Manufacturing AUTOMATION

HARTING makes headway on single-pair Ethernet, energy storage

February 5, 2021
By Manufacturing AUTOMATION

HARTING T1 connectors. Photo: HARTING Technology Group

Devices using HARTING Technology Group’s single-pair Ethernet technology are expected to be on the market by the end of 2021, said experts at the company’s digital press event this week.

On Feb. 2, the company highlighted the global developments and Americas-specific solutions it has made in several sectors, including industrial automation and energy and data centre infrastructure.

HARTING emphasized how the global social trends of demographic change, (de)globalization and sustainability result in technology trends such as modularization, autonomy and digital twins.

With connectivity being backbone to future industrial technologies, DC power supply in industry and new ecosystems such as Single Pair Ethernet (SPE) in the field of industrial communications will play critical roles in advancing automation, the company said.


Here are the highlights from the event:

Ethernet becomes critical

Ethernet has become a critical communication standard in industrial automation. With rising transmission rates, space-saving infrastructure and new physical layers such as single-pair Ethernet, IP-based networks are now also conquering the last remaining field-level areas.

HARTING Americas SPE Lead, McKenzie Reed, provided an update on local SPE developments starting in early 2020, when HARTING announced single-pair Ethernet at the SPE Symposium.

Following, HARTING Americas launched an IP20 version of the T1 connector, the standard mating face for industrial single-pair Ethernet. In 2020, HARTING also founded the SPE Industrial Partner Network and joined as a principal board member of ODVA, where the company helped to develop the standard for industrial single-pair Ethernet.

In partnership with ODVA, HARTING plans additional single-pair Ethernet product launches and projects in 2021. HARTING is currently seeing early proof-of-concepts using SPE connectors, cables and unmanaged Ethernet switches.

“We expect to see real devices utilizing HARTING SPE in the market as soon as the end of calendar year 2021,” Reed said.

Developments in energy storage

The energy storage market has evolved extremely quickly over the last few years. Global focus on the environmental footprint has given overall developments an additional boost.

Sustainable use of renewable energies can only be achieved through energy storage systems, as they enable time-delayed, demand-oriented use of the power produced by renewable energy.

Connectors speed up the assembly and operation of energy storage systems based on battery modules. HARTING’s Han S connector concept offers a solution for the front wiring of energy storage systems, for example.

Joint engineering with partners

Developing solutions in partnership is one of the core competencies of HARTING Customized Solutions and can take place in a wide variety of areas of industry, including integration in power supply units for decentralized drive technology.

Cory Jenkins, director of product management for HARTING Customized Solutions in the Americas, provided an update on the local subsidiaries recent successes, highlighting the company’s “in the region, for the region strategy” that positions it to support local markets.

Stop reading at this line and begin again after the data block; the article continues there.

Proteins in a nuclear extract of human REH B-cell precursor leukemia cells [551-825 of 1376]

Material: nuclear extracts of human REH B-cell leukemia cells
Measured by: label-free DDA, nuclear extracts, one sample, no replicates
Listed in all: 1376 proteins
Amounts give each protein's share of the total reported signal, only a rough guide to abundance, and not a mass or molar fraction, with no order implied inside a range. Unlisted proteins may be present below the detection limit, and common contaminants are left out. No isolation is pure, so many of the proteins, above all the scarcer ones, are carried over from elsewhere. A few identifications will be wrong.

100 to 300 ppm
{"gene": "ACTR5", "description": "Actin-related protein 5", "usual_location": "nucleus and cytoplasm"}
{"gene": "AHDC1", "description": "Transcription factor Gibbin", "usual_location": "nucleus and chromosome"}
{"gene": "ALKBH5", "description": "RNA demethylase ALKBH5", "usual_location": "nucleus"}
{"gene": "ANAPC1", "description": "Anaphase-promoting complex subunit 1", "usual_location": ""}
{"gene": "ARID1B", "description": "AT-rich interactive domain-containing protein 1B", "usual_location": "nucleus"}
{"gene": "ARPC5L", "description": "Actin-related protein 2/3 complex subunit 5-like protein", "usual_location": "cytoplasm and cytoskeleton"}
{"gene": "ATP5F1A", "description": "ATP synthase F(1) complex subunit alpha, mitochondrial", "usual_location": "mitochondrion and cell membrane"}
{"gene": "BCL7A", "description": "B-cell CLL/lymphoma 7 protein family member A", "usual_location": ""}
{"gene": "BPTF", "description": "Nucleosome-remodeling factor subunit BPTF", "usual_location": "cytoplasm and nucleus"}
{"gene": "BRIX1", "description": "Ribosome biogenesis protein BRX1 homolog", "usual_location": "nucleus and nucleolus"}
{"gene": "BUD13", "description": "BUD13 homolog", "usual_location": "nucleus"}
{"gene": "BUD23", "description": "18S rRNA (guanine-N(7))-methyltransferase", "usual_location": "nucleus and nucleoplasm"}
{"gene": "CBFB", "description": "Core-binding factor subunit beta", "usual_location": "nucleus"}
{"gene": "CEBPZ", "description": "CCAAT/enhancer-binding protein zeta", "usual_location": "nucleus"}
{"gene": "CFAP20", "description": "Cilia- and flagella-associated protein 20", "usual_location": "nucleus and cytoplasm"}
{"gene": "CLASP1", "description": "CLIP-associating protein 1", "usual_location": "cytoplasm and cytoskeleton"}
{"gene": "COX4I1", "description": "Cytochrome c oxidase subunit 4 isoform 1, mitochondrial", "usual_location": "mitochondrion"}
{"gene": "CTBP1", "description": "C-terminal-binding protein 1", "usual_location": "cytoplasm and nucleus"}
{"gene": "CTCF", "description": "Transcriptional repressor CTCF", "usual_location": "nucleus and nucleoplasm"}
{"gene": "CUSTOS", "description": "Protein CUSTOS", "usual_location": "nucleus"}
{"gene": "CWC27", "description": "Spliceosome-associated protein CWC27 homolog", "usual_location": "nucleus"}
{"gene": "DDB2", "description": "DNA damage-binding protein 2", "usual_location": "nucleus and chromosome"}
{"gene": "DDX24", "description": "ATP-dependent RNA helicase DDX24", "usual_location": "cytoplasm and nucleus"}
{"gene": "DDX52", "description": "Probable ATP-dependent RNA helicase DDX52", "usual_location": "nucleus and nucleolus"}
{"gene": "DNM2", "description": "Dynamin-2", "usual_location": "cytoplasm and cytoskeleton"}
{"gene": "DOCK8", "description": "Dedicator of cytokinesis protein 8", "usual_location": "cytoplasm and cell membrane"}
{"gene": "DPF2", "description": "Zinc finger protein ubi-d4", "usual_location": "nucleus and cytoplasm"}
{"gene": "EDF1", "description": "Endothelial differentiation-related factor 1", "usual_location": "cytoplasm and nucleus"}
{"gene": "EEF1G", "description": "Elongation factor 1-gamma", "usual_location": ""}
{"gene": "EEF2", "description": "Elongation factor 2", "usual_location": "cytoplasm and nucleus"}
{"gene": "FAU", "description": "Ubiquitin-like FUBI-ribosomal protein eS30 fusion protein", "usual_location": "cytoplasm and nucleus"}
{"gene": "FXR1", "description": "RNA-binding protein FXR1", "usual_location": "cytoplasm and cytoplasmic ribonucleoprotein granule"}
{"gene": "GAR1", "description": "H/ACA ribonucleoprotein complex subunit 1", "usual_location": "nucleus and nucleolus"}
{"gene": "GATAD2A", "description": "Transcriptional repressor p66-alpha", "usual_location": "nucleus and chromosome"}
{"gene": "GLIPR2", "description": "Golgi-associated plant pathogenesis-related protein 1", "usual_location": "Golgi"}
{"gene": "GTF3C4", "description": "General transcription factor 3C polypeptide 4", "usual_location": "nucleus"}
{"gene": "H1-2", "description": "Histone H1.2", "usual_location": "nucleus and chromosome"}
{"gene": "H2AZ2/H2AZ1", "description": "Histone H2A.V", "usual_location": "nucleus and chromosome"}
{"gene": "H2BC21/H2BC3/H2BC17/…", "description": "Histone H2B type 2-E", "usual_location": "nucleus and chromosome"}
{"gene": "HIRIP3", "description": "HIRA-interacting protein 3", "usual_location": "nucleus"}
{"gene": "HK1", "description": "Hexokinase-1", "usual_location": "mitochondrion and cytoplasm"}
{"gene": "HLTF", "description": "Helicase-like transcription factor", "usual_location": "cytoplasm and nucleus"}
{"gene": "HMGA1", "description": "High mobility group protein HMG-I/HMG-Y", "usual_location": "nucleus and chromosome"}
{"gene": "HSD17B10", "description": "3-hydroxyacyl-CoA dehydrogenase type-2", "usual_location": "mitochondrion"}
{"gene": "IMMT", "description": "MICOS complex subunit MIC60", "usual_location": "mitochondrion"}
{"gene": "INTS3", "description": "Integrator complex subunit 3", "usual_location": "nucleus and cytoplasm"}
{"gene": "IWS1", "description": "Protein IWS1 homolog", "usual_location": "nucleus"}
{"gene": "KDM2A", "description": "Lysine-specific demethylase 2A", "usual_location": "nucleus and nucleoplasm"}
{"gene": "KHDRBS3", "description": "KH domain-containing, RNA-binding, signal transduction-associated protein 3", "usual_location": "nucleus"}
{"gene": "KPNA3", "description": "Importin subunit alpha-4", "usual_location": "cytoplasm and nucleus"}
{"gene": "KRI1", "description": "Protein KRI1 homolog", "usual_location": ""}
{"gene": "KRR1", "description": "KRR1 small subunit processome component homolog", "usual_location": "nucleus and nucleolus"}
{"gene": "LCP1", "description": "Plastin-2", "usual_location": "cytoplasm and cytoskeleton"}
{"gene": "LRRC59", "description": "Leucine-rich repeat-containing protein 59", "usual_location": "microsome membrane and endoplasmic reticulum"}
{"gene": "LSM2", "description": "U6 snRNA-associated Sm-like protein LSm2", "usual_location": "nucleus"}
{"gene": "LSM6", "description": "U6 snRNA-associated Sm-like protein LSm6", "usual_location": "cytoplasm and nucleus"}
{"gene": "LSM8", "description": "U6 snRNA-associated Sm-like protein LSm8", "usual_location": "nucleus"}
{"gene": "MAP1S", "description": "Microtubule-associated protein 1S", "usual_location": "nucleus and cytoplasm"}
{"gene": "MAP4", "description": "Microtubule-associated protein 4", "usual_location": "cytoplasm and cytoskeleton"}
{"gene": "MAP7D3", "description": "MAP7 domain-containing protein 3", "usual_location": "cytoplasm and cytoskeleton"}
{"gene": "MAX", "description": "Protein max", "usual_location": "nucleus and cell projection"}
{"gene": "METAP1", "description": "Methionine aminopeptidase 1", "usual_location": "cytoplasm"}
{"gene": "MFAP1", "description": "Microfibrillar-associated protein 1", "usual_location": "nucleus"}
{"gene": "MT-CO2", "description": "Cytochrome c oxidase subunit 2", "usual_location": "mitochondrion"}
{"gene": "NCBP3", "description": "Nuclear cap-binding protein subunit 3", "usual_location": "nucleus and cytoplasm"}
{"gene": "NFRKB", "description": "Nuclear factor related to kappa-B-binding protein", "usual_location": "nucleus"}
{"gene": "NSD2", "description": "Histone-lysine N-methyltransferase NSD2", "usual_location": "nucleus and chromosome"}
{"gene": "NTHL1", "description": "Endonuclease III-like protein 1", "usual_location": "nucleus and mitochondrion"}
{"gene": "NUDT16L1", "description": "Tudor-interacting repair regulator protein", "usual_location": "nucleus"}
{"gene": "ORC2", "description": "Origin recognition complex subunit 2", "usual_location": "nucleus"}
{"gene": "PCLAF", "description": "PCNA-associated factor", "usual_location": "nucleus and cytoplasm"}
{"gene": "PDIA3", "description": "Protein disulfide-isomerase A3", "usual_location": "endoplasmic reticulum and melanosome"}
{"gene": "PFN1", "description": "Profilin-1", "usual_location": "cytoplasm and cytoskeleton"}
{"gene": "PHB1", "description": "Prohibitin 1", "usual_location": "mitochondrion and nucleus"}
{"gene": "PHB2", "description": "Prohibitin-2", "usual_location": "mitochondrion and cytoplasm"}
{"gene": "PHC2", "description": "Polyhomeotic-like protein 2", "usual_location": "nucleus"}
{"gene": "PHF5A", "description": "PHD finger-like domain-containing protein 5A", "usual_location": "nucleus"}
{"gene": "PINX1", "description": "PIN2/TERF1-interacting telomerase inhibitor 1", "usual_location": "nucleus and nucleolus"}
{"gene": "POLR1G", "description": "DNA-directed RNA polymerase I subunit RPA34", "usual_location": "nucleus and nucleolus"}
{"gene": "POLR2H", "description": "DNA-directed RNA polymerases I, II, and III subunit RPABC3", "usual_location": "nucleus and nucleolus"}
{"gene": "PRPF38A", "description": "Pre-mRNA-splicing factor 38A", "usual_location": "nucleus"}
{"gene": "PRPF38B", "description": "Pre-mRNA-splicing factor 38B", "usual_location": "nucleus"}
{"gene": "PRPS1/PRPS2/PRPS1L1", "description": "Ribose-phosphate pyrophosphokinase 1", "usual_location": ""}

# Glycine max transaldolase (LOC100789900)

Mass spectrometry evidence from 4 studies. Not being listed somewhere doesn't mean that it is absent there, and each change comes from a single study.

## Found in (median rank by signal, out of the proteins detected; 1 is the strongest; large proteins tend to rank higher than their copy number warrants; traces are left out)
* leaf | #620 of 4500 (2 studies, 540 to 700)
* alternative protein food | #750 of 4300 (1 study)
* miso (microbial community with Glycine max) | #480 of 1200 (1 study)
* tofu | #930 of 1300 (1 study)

One such success was with a large agricultural OEM, with whom HARTING was able to offer electrification technology. HARTING’s team was able to marry their product development with the OEM’s roadmap.

Jenkins also identified machinery as a key market for HARTING, specifically in the design of customized M8/M12 cordsets. “We see our customers as our partners. We like to get to know their engineering teams and work together to bring new technologies to the market,” he said.

Developing specifications for Power Shelf

Will Stewart, senior industry segment manager, gave an update on how HARTING is supporting the data centre market, a key industry especially in these unprecedented times.

HARTING has been a partner for the enterprise data centre companies for several years. Starting in 2016 with Microsoft’s Project Olympus, HARTING helped Microsoft simplify global supply chain and untangle a diverse web of power architectures that were used across the globe.

Microsoft partnered with HARTING to develop a universal power distribution unit that could be used anywhere in the world, using HARTING’s Han-Eco for its size and ruggedness, to significantly shorten data centre deployment times.

HARTING announced that it is leading the development as lead author on the specification on the Power Shelf inside the Open Rack. “The design has been completed, and we expect that Open Rack version three will launch in early 2022,” Stewart said.

Partnership with MIT tackles IIoT

Dr. Vivek Dave explained how HARTING and MIT are working together to address four challenges faced when trying to apply machine learning to industrial environments.

Such challenges include: smaller data sets than other industries, complex processes that may change over time, and the challenge in capturing and translating human expertise into something a machine can overcome. Dave praised the work HARTING and MIT have done so far and underlined the importance of this partnership.

“Our partnership with MIT has allowed us to build on HARTING’s legacy of innovation and streamline the digital journey going from electrons to actionable insights to our customers,” Dave said. “The entire premise of industrial Internet is this journey from raw data to actionable insight.”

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